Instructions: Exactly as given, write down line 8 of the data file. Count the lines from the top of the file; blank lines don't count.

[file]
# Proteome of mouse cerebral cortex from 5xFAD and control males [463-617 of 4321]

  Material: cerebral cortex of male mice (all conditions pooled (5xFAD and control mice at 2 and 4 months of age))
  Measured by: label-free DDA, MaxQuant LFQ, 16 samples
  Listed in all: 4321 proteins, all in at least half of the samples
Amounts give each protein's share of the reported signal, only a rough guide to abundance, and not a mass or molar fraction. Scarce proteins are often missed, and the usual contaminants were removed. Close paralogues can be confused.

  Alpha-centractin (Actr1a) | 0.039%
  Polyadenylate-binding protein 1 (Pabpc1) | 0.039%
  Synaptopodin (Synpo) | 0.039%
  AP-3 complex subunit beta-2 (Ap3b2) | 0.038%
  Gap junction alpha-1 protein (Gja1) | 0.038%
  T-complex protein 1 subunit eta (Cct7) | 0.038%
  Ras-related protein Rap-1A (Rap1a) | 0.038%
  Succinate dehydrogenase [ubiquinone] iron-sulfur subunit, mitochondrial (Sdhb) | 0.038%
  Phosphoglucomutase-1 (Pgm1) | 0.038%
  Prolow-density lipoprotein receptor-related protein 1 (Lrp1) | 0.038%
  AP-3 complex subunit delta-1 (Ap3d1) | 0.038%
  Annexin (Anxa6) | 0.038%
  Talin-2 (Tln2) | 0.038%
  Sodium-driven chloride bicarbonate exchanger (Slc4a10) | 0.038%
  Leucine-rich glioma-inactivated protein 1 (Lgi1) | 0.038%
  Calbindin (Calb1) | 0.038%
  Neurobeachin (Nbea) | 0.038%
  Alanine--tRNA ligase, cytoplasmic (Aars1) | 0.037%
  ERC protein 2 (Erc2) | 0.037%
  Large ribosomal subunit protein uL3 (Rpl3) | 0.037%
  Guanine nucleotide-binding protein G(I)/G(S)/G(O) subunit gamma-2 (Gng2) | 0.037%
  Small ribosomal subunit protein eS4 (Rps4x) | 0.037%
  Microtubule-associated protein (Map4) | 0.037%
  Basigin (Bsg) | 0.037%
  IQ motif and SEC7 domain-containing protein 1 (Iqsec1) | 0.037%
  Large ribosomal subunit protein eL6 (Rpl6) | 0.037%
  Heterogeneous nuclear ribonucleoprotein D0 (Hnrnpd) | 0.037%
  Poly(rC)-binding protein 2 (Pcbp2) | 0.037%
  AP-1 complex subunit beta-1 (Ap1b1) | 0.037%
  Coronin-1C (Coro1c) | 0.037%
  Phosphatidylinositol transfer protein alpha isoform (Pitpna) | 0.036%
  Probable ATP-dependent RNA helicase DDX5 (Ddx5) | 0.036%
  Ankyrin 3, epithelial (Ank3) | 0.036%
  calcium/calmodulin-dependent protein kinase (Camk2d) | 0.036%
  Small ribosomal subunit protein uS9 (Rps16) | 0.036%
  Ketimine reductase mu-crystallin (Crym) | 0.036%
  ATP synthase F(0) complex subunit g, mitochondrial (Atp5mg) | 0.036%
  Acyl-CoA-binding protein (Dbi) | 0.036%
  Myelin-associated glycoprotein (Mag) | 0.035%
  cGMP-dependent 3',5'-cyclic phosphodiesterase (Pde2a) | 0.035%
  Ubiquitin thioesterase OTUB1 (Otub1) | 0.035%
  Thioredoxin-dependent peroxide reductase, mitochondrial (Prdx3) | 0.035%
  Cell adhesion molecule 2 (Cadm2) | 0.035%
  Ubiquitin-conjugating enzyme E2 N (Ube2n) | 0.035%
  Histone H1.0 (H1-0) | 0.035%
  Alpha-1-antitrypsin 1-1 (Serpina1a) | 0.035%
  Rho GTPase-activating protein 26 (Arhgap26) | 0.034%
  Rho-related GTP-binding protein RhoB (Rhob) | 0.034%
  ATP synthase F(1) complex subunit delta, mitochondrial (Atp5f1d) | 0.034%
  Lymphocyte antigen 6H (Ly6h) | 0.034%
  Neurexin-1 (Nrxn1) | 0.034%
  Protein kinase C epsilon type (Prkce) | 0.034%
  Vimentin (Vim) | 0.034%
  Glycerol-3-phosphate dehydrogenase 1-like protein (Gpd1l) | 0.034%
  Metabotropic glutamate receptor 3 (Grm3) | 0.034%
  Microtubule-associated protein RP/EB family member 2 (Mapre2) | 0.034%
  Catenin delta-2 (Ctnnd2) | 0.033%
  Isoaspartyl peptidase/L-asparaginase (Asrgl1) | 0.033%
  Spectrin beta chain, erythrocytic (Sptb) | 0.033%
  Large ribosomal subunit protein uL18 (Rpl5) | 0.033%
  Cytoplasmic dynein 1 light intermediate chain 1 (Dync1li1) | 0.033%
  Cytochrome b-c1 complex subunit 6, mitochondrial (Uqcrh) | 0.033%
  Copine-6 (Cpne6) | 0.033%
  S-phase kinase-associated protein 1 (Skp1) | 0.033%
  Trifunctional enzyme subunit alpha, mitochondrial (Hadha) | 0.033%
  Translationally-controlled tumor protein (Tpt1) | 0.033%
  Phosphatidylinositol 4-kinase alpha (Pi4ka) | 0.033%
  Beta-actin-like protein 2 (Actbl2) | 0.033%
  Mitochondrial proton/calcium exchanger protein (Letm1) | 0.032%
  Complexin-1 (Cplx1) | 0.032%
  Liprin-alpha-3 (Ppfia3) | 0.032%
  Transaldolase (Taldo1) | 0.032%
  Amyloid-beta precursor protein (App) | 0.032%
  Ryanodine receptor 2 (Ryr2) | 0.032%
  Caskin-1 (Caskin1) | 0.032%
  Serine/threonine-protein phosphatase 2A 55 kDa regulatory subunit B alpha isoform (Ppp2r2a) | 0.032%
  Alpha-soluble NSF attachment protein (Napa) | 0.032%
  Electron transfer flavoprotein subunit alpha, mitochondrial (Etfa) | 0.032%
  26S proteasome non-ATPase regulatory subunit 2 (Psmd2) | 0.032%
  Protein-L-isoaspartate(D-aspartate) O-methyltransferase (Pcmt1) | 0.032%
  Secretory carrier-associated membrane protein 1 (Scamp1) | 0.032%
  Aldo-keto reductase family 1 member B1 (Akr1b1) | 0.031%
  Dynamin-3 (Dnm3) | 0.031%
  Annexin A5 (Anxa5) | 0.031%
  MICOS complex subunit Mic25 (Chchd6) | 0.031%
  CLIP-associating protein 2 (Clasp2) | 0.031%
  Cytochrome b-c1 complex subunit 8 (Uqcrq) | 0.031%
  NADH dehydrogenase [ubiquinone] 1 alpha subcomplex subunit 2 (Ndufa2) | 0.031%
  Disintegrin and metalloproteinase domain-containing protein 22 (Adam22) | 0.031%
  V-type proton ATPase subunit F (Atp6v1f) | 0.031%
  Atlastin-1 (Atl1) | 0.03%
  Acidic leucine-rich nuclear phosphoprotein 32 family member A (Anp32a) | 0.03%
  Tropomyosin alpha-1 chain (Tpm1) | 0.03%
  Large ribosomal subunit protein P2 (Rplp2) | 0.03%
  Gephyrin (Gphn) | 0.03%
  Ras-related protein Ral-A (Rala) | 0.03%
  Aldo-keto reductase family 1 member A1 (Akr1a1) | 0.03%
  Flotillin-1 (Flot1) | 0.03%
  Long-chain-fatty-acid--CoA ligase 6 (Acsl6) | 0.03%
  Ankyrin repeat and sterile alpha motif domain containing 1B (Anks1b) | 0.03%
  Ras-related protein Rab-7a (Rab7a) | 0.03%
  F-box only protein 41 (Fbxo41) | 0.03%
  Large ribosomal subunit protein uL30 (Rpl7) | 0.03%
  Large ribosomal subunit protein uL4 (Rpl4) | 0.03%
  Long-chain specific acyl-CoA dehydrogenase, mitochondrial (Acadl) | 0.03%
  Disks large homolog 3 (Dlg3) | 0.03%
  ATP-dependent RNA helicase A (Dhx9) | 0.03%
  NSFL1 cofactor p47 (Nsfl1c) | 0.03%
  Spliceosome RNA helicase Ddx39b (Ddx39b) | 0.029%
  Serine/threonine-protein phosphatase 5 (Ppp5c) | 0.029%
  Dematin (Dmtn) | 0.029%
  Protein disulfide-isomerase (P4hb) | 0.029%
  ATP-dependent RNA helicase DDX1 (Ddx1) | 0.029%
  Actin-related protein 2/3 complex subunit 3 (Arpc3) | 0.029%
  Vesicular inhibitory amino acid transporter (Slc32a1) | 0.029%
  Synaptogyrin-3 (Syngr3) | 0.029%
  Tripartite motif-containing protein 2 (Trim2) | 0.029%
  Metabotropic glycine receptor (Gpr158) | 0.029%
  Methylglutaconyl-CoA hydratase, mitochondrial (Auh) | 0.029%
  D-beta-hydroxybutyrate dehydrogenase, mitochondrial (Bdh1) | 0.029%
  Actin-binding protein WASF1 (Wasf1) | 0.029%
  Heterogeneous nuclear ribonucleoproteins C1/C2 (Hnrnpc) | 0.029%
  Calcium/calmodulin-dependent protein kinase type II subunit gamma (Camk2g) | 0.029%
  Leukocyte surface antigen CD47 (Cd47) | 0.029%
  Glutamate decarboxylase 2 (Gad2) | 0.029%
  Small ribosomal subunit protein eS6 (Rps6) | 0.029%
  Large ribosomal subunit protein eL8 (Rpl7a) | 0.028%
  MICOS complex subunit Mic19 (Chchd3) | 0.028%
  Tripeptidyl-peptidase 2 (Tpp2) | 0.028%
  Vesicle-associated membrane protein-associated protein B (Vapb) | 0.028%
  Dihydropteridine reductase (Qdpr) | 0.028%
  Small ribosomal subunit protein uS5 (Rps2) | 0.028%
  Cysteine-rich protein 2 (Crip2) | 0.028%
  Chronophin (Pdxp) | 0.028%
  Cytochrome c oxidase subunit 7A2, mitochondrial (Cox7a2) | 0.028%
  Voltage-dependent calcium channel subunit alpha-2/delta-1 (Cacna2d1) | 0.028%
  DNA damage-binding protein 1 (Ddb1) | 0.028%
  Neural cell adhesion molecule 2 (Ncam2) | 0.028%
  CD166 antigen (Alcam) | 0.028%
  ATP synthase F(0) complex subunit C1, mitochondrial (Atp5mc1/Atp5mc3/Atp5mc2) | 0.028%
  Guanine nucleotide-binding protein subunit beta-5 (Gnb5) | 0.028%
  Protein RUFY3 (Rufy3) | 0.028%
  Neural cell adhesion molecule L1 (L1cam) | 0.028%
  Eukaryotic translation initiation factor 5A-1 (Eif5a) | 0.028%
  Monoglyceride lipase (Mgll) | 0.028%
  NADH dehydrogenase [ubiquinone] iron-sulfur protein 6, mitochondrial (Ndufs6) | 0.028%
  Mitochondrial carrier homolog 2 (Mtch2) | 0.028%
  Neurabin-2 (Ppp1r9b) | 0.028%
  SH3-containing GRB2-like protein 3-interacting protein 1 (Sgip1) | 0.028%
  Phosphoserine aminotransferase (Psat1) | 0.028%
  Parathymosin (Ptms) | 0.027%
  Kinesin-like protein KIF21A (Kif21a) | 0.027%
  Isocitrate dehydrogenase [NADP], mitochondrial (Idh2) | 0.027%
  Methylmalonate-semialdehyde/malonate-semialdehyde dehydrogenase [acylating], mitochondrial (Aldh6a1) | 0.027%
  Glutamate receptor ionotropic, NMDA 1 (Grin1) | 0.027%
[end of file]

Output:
  Synaptopodin (Synpo) | 0.039%